Sunday, February 1, 2015

Welcome ,enjoy the first chapter of Furry Philosophy

So now that I have written a book , "Furry Philosophy and Memoirs Set in Stone" I should take  the next step and start blogging. Because I am new at this please feel free to offer ideas on how to help me promote this. My words are my mission to help share the Philosophy given to me by forever faithful and loving furry friends. Today is Superbowl Sunday and I have to admit football is not our game.Thankfully Odin and Raven have helped me designate this as Snuggling Sunday, time to experiment with blogging.
      To start out this blog I think I should share my first chapter of my book to give you alittle info about us.


     For years now I have been carrying a notebook around in my purse with the intention of “someday” writing a book.  It took my sweet dog, Cheyenne, to finally get me take those notes and put them into some form of order.

     Cheyenne, who was 14 years old when she passed, had been fishing for about 10 years. To her, fishing was the best thing in the world. She never caught any; it was definitely the thrill of the chase. In her younger days she could give a bass a run for its money until it swam to a point Cheyenne couldn’t touch the bottom. She would run into the water as fast as lighting to chase after a fish. Once that fish was in deep water she would just stop and walk back to search for more. Wading was her thing; swimming was not! If she accidently went too far and had to swim she resembled a child learning to swim and her front paws would flail in the air.   It looked like she was saying, “Help I’m drowning. I am drownnnnnnnnnning. Ahhhhhh.”  When she was wading she would   stand with her nose just brushing the water with her tail doing an eternal loop de loop. If she saw even a small shadow she would take a leap in the air and bang her two front paws down into the water with all the force she could muster, then she would sniff the water as if wondering where the fish was. It reminded me of Yukon Cornelius from Rudolph the Red nose reindeer  when he was looking for silver and gold and  he would throw his pick ax up in the air and the ax would land in the snow and he’d pick it up and sniff, sniff, sniff, and say, “Aw nothing.” Maybe I have watched that show too many times, but I could almost hear Cheyenne saying that phrase, “Aw nothing” just like Yukon Cornelius used to say as if Cheyenne really had expected to catch a fish by bashing them with her front paws.  She would fish in her younger days until the sun went down. People passing by always stopped to watch her because her happiness and joy was so contagious.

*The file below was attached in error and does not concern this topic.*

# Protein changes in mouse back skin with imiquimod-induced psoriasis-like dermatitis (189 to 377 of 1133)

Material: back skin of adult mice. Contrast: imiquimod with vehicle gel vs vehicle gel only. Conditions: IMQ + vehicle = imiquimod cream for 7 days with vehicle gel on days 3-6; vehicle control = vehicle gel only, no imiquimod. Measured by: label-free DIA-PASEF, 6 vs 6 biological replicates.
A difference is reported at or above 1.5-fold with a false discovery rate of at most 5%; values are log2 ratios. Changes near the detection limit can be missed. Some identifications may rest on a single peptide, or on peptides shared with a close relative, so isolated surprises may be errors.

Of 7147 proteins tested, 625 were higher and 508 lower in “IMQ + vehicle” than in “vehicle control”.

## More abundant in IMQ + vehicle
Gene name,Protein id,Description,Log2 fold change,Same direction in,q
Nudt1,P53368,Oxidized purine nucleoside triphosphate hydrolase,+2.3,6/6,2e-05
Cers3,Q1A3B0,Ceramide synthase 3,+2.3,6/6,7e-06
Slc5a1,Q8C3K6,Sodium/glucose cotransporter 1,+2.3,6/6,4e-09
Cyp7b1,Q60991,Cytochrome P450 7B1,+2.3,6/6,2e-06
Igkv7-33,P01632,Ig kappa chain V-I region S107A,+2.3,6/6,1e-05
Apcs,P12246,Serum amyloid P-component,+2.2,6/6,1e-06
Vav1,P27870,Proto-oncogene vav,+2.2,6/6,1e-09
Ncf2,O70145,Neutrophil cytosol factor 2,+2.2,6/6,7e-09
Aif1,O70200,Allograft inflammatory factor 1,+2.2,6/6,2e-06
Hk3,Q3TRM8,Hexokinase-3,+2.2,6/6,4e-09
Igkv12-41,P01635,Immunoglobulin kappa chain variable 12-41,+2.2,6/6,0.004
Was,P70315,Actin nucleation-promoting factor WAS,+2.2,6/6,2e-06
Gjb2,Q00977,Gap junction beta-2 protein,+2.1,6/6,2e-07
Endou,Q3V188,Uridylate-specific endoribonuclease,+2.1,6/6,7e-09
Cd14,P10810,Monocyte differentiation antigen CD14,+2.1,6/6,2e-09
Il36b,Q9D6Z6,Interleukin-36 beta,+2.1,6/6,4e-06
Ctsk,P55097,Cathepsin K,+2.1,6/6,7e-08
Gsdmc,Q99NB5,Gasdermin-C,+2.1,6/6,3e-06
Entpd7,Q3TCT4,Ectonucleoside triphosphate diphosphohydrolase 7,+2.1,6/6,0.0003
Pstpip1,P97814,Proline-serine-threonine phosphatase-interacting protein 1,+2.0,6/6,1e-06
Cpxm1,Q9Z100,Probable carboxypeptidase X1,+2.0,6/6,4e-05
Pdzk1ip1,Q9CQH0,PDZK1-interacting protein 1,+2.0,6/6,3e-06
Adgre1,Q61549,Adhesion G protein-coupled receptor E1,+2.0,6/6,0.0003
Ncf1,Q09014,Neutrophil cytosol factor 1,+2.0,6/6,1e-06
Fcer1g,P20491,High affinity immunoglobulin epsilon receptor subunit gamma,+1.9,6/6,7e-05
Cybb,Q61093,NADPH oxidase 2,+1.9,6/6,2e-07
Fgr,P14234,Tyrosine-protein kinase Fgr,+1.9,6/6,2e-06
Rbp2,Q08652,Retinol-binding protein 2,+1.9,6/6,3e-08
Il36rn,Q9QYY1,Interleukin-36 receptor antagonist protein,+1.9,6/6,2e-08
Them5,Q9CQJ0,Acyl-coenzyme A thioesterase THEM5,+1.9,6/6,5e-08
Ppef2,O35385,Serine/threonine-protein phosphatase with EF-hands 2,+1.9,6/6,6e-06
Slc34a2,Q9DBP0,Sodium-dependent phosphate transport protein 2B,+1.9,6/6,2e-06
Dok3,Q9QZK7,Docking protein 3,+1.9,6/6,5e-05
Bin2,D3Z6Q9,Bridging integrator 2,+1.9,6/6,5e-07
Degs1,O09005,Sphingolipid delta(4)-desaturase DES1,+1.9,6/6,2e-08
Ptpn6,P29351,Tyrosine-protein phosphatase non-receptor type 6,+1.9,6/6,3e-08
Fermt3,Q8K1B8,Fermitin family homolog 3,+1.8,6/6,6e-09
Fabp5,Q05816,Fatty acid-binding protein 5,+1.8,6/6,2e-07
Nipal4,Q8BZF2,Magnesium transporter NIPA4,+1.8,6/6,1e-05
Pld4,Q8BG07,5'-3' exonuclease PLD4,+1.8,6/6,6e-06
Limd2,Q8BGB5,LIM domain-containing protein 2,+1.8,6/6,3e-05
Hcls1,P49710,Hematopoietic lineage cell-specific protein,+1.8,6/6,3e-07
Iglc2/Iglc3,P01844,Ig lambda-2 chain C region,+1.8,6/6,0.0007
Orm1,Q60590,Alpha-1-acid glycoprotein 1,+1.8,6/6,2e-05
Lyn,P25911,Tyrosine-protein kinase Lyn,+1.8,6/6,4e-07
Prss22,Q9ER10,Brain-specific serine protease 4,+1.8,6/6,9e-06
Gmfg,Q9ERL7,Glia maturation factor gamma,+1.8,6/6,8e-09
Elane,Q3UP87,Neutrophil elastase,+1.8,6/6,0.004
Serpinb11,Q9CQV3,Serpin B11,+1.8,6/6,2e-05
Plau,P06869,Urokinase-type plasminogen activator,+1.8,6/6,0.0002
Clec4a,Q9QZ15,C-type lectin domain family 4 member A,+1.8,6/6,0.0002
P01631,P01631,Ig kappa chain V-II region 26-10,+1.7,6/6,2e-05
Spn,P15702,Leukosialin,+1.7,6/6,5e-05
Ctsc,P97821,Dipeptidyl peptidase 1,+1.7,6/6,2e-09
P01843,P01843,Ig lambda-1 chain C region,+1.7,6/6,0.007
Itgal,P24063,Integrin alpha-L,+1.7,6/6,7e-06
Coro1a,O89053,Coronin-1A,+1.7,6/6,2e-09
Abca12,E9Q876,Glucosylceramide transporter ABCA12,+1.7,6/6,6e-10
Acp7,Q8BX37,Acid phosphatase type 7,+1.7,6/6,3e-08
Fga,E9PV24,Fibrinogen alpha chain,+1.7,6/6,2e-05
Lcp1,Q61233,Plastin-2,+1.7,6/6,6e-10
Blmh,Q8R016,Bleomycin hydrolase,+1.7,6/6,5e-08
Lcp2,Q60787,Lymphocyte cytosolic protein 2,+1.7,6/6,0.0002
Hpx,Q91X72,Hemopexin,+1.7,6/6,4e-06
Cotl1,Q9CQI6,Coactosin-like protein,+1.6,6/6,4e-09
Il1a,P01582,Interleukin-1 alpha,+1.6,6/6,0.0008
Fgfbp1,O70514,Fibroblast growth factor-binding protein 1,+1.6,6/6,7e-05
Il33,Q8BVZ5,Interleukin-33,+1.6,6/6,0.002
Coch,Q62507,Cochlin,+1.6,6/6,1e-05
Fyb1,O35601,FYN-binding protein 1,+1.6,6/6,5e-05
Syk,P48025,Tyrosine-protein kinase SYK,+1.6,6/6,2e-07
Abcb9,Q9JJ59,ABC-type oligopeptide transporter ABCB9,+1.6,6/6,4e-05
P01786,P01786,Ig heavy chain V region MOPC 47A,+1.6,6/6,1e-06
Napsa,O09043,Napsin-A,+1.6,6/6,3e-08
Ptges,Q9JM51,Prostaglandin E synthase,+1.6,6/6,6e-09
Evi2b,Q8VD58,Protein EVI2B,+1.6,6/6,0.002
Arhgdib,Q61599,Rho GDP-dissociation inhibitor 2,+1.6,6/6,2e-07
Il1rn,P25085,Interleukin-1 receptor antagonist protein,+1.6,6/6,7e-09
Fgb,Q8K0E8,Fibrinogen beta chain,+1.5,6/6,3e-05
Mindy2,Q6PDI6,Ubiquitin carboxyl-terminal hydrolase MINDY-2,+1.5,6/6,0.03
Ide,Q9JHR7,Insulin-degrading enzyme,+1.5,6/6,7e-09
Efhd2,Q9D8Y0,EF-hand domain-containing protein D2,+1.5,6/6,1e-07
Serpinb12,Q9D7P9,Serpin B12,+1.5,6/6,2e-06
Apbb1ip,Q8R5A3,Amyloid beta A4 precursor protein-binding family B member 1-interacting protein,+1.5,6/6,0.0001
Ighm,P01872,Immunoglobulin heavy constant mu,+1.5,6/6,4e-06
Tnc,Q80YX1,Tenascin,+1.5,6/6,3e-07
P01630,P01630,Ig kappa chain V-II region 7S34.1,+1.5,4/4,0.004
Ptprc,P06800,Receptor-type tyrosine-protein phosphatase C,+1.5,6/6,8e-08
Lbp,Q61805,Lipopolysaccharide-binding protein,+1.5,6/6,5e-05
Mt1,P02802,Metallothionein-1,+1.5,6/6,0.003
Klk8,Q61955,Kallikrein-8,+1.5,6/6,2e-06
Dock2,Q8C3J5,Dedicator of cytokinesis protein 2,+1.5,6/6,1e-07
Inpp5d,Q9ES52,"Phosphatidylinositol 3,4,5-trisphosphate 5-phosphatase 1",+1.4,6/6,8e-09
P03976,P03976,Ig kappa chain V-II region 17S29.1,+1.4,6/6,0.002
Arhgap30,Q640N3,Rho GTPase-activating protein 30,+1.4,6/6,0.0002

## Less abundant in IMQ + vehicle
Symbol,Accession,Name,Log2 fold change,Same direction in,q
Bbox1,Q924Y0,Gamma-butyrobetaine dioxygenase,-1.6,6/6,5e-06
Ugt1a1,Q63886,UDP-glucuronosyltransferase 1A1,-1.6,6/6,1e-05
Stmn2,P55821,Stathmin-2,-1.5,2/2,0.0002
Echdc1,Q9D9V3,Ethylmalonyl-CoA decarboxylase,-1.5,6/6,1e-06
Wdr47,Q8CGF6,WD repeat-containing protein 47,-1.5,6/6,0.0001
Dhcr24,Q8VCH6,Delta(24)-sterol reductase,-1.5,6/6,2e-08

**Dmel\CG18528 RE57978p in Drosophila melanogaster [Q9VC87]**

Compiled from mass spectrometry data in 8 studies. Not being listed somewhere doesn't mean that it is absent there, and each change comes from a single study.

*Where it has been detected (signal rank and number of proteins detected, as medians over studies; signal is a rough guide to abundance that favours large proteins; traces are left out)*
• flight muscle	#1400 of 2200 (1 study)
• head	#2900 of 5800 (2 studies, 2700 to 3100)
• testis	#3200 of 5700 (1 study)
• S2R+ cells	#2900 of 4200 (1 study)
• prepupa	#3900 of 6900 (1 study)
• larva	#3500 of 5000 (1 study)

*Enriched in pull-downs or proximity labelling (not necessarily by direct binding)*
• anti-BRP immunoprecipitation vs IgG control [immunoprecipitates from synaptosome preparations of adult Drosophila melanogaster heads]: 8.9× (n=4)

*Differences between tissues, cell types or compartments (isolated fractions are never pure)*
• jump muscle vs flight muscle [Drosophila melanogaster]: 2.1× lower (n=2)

This past summer my youngest dog Odin, who was 6 years old at the time, all of a sudden realized what Cheyenne was doing. Now he is “hooked” fish line and sinker. He has even given it a new twist by pacing up and down the dock, stalking the fish, until he sees one. Then he takes a flying leap into the water. Odin definitely watched Cheyenne to learn this behavior, but does it his way and will even swim out deep to follow a fish. It is as if Cheyenne passed her legacy down to her brother. Shortly after this Cheyenne had been diagnosed with kidney failure and was not doing very well. On her good days she still fished. She was doing what she loved best and was living life to its fullest. I started to notice when she was too tired to fish and would rest by the shore; it is as if she was watching Odin with pride while he fished. I could almost hear her say “Atta boy” as she lay with her paws crossed, looking regal.  Cheyenne fished until two days before she passed away.  She could not see well but still enjoyed just being in the water, circling and jumping after imaginary shadows.

     If Cheyenne can pass her legacy down to Odin and leave her mark on the world in that way, and many more ways than I can count, then maybe she is telling me it is time to leave my mark on the world.

     I believe that our pets come to this earth to teach us our greatest lessons and help us through the rough spots. Being the amazing creatures that they are, they ask for nothing but a little love and food in return, a very small price to pay in my opinion. Animals are so intuitive. They speak to us and teach us lessons every day. We just have to pay attention and listen.

   It was said best by a wise ol’ bear named Winnie the Pooh when he said “Some people talk to animals. Not many listen though. That's the problem.”

    I would like to share some of the wisdom passed on to me by the amazing animals I have encountered in my life.

    The wisdom they have given me is truly a gift and I think it is time I share it.

Until the next time we share some of our Furry Philosophy
xoxo Jodi , Odin and Raven

Odin and Raven on Snuggle Sunday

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